Assuntos
Bison , Doença Nodular Cutânea , Vírus da Doença Nodular Cutânea , Linfadenite , Animais , Bovinos , Búfalos
12.
Viruses ; 16(2)2024 01 24.
Artigo em Inglês | MEDLINE | ID: mdl-38399948

RESUMO

Lumpy skin disease virus (LSDV) has recently undergone rapid spread, now being reported from more than 80 countries, affecting predominantly cattle and to a lesser extent, water buffalo. This poxvirus was previously considered to be highly host-range restricted. However, there is an increasing number of published reports on the detection of the virus from different game animal species. The virus has not only been shown to infect a wide range of game species under experimental conditions, but has also been naturally detected in oryx, giraffe, camels and gazelle. In addition, clinical lumpy skin disease has previously been described in springbok (Antidorcas marsupialis), an African antelope species, in South Africa. This report describes the characterization of lumpy skin disease virus belonging to cluster 1.2, from field samples from springbok, impala (Aepyceros melampus) and a giraffe (Giraffa camelopardalis) in South Africa using PCR, Sanger and whole genome sequencing. Most of these samples were submitted from wild animals in nature reserves or game parks, indicating that the disease is not restricted to captive-bred animals on game farms or zoological gardens. The potential role of wildlife species in the transmission and maintenance of LSDV is further discussed and requires continuing investigation, as the virus and disease may pose a serious threat to endangered species.


Assuntos
Antílopes , Girafas , Doença Nodular Cutânea , Vírus da Doença Nodular Cutânea , Animais , Bovinos , Vírus da Doença Nodular Cutânea/genética , Doença Nodular Cutânea/epidemiologia , Animais Selvagens , África do Sul , Surtos de Doenças/veterinária
13.
J Ethnobiol Ethnomed ; 20(1): 21, 2024 Feb 22.
Artigo em Inglês | MEDLINE | ID: mdl-38389077

RESUMO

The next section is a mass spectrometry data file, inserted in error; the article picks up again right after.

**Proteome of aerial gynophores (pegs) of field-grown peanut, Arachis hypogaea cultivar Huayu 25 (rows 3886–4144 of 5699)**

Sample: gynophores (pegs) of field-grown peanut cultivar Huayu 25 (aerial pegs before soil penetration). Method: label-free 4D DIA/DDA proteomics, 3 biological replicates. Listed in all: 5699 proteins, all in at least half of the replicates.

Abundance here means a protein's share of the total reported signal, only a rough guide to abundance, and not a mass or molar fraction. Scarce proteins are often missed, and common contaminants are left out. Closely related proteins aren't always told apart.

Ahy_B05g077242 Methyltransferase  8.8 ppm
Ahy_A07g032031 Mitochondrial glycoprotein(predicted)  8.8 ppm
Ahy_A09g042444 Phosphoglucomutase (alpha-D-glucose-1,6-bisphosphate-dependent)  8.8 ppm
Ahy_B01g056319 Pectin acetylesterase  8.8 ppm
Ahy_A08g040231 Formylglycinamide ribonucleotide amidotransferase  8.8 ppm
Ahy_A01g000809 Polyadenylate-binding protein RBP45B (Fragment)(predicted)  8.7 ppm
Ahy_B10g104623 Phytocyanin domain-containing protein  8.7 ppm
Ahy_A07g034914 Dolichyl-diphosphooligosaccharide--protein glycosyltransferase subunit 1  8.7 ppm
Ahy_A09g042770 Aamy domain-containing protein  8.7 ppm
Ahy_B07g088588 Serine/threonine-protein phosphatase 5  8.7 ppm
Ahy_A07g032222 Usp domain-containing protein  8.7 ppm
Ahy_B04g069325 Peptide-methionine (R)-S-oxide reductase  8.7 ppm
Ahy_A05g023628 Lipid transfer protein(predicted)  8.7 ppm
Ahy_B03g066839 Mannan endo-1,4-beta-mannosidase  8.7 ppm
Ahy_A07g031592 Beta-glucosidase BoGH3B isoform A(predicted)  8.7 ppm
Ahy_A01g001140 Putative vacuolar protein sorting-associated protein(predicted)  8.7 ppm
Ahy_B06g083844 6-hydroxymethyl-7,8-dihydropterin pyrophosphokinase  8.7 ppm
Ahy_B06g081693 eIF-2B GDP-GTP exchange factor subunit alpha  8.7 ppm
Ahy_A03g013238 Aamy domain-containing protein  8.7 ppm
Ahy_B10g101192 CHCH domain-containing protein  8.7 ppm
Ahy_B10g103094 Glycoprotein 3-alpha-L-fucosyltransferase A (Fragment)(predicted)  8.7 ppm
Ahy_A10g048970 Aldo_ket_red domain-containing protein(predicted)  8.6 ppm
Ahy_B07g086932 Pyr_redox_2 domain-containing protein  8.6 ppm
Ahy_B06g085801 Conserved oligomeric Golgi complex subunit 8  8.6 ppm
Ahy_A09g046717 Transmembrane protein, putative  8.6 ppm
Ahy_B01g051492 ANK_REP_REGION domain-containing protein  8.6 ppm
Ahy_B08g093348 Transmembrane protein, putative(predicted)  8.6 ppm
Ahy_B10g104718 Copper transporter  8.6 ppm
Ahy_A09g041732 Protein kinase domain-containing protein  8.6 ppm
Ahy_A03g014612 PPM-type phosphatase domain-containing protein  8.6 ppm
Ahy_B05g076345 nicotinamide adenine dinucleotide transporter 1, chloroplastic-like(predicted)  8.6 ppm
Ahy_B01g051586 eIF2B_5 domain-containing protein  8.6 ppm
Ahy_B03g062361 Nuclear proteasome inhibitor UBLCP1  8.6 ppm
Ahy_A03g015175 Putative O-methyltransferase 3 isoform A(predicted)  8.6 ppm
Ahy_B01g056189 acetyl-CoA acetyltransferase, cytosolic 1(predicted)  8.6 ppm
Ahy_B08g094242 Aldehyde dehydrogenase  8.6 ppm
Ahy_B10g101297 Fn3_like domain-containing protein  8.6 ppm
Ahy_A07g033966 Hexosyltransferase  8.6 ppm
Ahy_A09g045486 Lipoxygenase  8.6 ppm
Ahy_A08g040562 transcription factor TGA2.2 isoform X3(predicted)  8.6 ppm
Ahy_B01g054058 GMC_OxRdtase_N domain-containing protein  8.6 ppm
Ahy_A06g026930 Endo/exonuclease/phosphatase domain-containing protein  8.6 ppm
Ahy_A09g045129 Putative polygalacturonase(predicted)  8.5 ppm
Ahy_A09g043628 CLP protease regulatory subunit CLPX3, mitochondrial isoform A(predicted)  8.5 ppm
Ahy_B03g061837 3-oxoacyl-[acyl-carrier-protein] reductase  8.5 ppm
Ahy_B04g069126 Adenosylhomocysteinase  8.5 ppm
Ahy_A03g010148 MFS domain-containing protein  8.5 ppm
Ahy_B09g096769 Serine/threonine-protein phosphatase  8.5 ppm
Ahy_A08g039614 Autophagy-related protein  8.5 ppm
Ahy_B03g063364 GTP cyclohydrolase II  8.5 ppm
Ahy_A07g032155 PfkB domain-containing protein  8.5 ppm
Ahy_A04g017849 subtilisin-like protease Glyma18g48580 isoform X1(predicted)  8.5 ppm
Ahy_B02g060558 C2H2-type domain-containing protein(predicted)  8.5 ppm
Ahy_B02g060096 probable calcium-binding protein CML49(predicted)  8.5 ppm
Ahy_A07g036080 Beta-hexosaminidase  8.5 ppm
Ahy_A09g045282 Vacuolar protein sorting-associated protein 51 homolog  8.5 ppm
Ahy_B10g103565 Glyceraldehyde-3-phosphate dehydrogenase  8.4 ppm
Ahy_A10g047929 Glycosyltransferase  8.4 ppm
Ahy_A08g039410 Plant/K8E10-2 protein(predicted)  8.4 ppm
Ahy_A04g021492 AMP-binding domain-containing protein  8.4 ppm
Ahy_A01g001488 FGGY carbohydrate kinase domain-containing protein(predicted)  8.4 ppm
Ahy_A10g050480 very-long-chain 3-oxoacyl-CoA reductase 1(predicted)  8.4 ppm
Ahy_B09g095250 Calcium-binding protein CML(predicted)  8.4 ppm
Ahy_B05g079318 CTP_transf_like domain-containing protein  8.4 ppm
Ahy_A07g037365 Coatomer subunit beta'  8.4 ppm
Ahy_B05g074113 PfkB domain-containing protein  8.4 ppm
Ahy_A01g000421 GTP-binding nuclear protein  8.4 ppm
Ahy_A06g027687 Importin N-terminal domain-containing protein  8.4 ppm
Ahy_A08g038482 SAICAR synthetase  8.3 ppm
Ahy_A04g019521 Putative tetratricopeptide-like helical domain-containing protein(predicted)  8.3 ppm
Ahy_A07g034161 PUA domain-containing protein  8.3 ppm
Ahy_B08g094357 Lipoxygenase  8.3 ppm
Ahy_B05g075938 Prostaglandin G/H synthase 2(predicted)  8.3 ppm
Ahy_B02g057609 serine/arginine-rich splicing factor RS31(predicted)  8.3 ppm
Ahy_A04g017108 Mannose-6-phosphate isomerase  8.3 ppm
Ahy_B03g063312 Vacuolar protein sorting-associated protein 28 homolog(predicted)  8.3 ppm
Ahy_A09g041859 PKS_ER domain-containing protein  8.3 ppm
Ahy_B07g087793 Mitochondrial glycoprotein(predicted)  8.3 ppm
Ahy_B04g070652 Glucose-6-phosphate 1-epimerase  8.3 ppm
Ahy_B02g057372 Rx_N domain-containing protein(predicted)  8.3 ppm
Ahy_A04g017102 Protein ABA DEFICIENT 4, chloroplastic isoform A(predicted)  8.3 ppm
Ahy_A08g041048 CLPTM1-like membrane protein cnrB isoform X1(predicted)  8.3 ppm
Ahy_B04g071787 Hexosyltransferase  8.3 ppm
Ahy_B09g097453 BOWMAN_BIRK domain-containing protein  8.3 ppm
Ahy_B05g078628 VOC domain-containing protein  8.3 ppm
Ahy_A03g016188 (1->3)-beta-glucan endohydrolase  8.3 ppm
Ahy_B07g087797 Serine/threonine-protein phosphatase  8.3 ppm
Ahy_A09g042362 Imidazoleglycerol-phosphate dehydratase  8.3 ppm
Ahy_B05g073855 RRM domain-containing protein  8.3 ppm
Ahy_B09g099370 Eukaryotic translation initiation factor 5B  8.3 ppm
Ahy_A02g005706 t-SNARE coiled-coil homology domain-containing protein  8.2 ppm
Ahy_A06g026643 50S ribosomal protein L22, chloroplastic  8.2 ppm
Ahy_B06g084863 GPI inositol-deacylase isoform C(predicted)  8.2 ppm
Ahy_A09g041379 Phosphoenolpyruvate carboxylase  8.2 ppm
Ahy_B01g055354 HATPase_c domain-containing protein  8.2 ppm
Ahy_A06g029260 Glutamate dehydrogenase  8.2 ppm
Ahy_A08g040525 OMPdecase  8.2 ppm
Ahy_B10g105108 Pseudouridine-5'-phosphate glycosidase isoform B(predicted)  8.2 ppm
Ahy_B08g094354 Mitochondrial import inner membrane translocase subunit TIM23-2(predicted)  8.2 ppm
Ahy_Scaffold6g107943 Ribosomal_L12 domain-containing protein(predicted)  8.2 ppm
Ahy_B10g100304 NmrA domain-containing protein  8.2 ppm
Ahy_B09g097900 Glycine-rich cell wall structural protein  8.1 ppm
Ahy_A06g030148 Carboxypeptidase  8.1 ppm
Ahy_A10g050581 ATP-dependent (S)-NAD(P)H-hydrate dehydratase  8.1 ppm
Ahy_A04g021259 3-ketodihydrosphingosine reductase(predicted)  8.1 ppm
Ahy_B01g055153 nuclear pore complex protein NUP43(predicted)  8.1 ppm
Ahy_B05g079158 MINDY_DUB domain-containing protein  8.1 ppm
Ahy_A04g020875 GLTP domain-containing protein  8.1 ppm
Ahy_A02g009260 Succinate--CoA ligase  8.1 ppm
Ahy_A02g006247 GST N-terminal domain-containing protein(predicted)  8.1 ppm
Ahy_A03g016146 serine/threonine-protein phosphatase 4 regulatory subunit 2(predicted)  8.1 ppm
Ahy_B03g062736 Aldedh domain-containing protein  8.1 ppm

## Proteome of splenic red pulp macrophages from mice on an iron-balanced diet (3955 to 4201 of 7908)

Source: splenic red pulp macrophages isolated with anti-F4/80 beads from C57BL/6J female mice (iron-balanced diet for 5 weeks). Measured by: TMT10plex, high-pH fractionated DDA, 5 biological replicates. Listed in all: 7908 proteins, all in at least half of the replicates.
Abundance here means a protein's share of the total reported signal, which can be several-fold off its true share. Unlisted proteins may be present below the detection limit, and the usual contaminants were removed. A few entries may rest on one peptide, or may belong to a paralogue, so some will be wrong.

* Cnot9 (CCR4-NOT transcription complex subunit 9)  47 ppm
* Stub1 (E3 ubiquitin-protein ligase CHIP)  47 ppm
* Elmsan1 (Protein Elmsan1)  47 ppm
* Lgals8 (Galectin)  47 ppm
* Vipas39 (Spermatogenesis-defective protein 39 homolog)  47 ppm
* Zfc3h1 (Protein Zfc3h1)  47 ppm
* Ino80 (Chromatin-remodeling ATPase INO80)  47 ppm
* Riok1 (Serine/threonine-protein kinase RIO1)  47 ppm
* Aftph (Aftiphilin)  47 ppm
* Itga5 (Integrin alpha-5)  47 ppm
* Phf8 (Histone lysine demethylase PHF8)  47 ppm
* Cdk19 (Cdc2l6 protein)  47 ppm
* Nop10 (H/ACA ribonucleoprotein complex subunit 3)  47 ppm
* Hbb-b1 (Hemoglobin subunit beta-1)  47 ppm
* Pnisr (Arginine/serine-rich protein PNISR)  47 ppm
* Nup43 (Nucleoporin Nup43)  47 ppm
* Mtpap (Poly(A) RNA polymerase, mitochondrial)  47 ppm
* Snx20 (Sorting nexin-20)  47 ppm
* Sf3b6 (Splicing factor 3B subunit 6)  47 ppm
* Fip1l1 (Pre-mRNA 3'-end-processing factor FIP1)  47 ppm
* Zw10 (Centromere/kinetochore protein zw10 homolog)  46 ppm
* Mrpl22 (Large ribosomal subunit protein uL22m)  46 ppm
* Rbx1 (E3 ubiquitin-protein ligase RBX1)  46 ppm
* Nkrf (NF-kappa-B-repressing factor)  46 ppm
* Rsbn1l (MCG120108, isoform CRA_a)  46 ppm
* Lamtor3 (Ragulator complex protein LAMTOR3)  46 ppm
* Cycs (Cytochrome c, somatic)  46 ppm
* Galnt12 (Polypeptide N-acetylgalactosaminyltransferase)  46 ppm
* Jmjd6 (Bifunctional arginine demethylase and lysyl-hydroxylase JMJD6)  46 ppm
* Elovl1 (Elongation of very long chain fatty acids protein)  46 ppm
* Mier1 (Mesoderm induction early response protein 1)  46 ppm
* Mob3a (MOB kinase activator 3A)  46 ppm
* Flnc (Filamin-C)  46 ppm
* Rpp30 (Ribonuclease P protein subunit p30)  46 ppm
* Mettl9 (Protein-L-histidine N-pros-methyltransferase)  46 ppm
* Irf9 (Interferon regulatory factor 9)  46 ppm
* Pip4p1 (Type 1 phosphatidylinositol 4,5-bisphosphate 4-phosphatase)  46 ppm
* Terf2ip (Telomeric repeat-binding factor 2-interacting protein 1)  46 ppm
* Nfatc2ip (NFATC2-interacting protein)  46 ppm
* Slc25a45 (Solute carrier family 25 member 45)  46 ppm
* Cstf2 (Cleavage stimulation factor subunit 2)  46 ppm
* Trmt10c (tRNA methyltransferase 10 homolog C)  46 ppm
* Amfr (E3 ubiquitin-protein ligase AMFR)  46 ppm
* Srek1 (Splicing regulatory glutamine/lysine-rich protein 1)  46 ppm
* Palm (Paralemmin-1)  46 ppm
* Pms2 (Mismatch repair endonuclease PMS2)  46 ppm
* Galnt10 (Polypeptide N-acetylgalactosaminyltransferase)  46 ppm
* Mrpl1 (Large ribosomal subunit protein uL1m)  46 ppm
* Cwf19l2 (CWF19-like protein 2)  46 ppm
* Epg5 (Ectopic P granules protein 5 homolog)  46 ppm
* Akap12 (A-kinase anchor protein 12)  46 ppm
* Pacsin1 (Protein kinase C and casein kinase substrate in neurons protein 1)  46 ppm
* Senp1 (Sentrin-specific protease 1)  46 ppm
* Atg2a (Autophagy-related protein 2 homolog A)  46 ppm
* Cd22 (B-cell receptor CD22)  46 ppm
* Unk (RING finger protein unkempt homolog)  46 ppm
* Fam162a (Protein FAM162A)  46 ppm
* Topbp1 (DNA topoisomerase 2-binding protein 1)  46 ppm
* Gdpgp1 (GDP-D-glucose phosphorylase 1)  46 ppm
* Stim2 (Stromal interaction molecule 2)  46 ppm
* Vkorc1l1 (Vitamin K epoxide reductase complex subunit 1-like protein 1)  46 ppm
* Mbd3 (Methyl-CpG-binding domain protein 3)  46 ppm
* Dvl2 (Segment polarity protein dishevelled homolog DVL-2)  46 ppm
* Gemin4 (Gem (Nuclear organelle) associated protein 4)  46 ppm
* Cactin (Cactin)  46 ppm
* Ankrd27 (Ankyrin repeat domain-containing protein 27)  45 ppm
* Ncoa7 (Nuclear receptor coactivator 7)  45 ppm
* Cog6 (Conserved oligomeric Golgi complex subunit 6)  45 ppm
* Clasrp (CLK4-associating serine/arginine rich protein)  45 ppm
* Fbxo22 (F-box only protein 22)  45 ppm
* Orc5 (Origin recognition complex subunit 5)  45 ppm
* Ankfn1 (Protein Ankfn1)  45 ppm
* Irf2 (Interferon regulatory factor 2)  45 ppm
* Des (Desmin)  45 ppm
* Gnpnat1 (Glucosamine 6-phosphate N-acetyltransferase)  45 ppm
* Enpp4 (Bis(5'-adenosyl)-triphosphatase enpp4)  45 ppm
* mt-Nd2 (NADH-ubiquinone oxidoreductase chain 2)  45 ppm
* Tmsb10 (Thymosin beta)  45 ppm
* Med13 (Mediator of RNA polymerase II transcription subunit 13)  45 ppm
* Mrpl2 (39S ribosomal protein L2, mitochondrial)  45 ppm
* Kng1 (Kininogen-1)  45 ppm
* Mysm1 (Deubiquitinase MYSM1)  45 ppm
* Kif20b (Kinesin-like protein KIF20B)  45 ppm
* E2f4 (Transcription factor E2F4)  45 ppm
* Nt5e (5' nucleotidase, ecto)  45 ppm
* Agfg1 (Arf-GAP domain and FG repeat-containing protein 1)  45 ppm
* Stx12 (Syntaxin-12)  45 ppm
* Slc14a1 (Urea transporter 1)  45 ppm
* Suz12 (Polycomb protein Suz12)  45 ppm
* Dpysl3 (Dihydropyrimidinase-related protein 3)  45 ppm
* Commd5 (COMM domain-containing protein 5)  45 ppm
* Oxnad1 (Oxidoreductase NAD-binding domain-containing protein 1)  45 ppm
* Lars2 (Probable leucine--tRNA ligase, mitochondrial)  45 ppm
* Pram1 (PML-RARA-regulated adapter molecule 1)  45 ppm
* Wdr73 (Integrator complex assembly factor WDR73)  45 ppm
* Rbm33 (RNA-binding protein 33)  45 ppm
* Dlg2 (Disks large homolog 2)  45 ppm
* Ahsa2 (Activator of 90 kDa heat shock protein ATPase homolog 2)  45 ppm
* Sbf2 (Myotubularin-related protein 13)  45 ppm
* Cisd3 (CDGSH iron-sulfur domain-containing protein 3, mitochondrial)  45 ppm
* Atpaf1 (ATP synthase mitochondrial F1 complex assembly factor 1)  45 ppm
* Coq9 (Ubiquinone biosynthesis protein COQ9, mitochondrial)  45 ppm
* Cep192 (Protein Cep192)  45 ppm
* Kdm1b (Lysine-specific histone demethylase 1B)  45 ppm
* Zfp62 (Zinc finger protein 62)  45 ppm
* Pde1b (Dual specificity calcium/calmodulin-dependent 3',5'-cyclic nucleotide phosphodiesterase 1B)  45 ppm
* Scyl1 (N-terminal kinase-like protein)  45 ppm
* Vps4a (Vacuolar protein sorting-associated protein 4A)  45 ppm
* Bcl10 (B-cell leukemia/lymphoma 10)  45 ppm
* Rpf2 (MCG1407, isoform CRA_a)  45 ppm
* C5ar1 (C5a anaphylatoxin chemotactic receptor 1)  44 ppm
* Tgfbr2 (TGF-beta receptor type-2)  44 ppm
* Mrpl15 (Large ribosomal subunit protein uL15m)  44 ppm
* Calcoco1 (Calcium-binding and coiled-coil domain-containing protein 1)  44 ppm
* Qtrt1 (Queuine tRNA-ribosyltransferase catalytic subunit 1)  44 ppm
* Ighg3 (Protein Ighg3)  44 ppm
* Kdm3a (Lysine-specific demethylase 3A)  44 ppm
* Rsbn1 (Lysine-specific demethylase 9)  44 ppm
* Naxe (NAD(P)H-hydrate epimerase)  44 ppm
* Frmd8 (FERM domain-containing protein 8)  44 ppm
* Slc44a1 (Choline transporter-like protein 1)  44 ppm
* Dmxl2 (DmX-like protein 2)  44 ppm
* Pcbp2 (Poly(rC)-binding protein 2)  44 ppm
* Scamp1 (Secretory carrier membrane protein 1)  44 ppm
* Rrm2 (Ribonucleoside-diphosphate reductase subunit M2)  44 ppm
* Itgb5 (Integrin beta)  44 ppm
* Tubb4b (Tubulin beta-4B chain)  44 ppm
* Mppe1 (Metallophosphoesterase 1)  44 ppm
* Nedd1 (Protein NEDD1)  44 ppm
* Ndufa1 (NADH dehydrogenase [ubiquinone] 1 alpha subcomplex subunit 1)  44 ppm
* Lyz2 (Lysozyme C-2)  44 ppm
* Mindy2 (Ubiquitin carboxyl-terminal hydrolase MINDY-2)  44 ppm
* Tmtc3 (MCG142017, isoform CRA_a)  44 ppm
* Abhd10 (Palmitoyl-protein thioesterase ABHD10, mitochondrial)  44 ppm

BACKGROUND: Ethnoveterinary studies are important to maintain the sustainability of livestock health and support people's livelihoods through the provision of food, maintaining livestock health, and other biological resources. This study was carried out in Soro District, southern Ethiopia, to identify, document and analyse plant species with ethnoveterinary uses along with the associated indigenous and local knowledge. MATERIALS AND METHODS: Informants were selected using purposive (key informants) and systematic random sampling (general informants) methods. Data on ethnoveterinary plants and their uses were collected through semi-structured interviews, guided field walks, 13 focus group discussions with five to seven members in each and participant observation. Informant consensus factor and fidelity level were computed to identify the most common livestock ailment categories and the best plant species with ethnoveterinary use, respectively. Preference ranking methods were used to identify the potentially effective ethnoveterinary medicinal plants for the most frequently reported livestock ailments. The use diversity of multipurpose plants with ethnoveterinary importance was analysed using the analytical methods of ethnobotany including priority ranking, comparisons and important indices. The T-test statistic was used to compare knowledge differences among different social groups. RESULTS: A total of 132 plant species in 120 genera and 61 families were reported by informants as having ethnoveterinary uses. The plants are said to be used by the local communities in various ways to treat 50 livestock health problems. Higher number of informants (23.77%) cited Momordica foetida for the treatment of 16 livestock ailments. The highest informant consensus value for this species is associated with its use for treating blackleg in cattle; Nicotiana tabacum was cited for the treatment of 15 livestock ailments mainly recommended for the Lumpy Skin Disease/Ailment of bovines; Croton macrostachyus for treatment of 13 livestock ailments including wooden tongue, FMD in bovines; and Gymnanthemum amygdalinum for nine ailments mainly diarrhoea of all livestock types. Achyranthes aspera is claimed to provide the most effective treatment for Aspiration pneumonia (severe coughing in bovines, sheep and goats) alone, while Croton macrostachyus, Ximenia americana, Allium sativum and Juniperus procera were indicated as potential plant species to treat Lumpy Skin Disease in bovines in the order given. The fidelity level analysis showed that Datura stramonium, Dodonaea viscosa subsp. angustifolia and Asparagus africanus were potential medicinal plant species to treat the respective ailments of rabies, Peste des petits ruminants (PPR) and evil eye/spirit. Multipurpose plant species including Prunus africanus, Combretum molle and Afrocarpus falcatus have been highly threatened as indicated by direct matrix ranking mainly due to collection of fuel wood, construction materials and making household utensils, and farm implements rather than for other uses. CONCLUSION: Soro District has rich and diversified livestock herbal medicinal resources, and indigenous knowledge of remedy preparations and applications is transmitted through generation lines. This resource faces anthropogenic threats with deforestation being the leading factor. Consequently, ethnoveterinary medicinal plants continue to decline before adequate and proper scientific documentation and testing are made. There is a dire need for planning and implementation of appropriate in situ and ex situ conservation strategies and to strive towards ensuring the survival and sustainable utilization of such important plant resources of Soro District. This must be supported by further documentation of the associated indigenous knowledge and pharmacological testing of the key promising species including Balanites aegyptiaca (novel species/NS to treat specific ailment), Brugmansia suaveolens (novel species/NS reported first to treat Livestock ailments/LsAs), Euclea divinorum (NS to treat specific ailments), Grevillea robusta (NS), Hagenia abyssinica (NS for the reported specific ailment), Pentanema confertiflorum (NS), Juniperus procera (NS), Maesa lanceolata (NS), Millettia ferruginea (NS for reported specific ailments), Schrebera alata/NS, Securidaca longepedunculata, Spiniluma oxyacantha/NS, Vepris nobilis (novel species reported first to treat LsAs), Zanthoxylum asiaticum /NS and Ximenia americana (NS for specific ailments). This ethnoveterinary study attempted to fill part of the gaps concerning the prevalent livestock health problems and the associated indigenous and local knowledge in the area.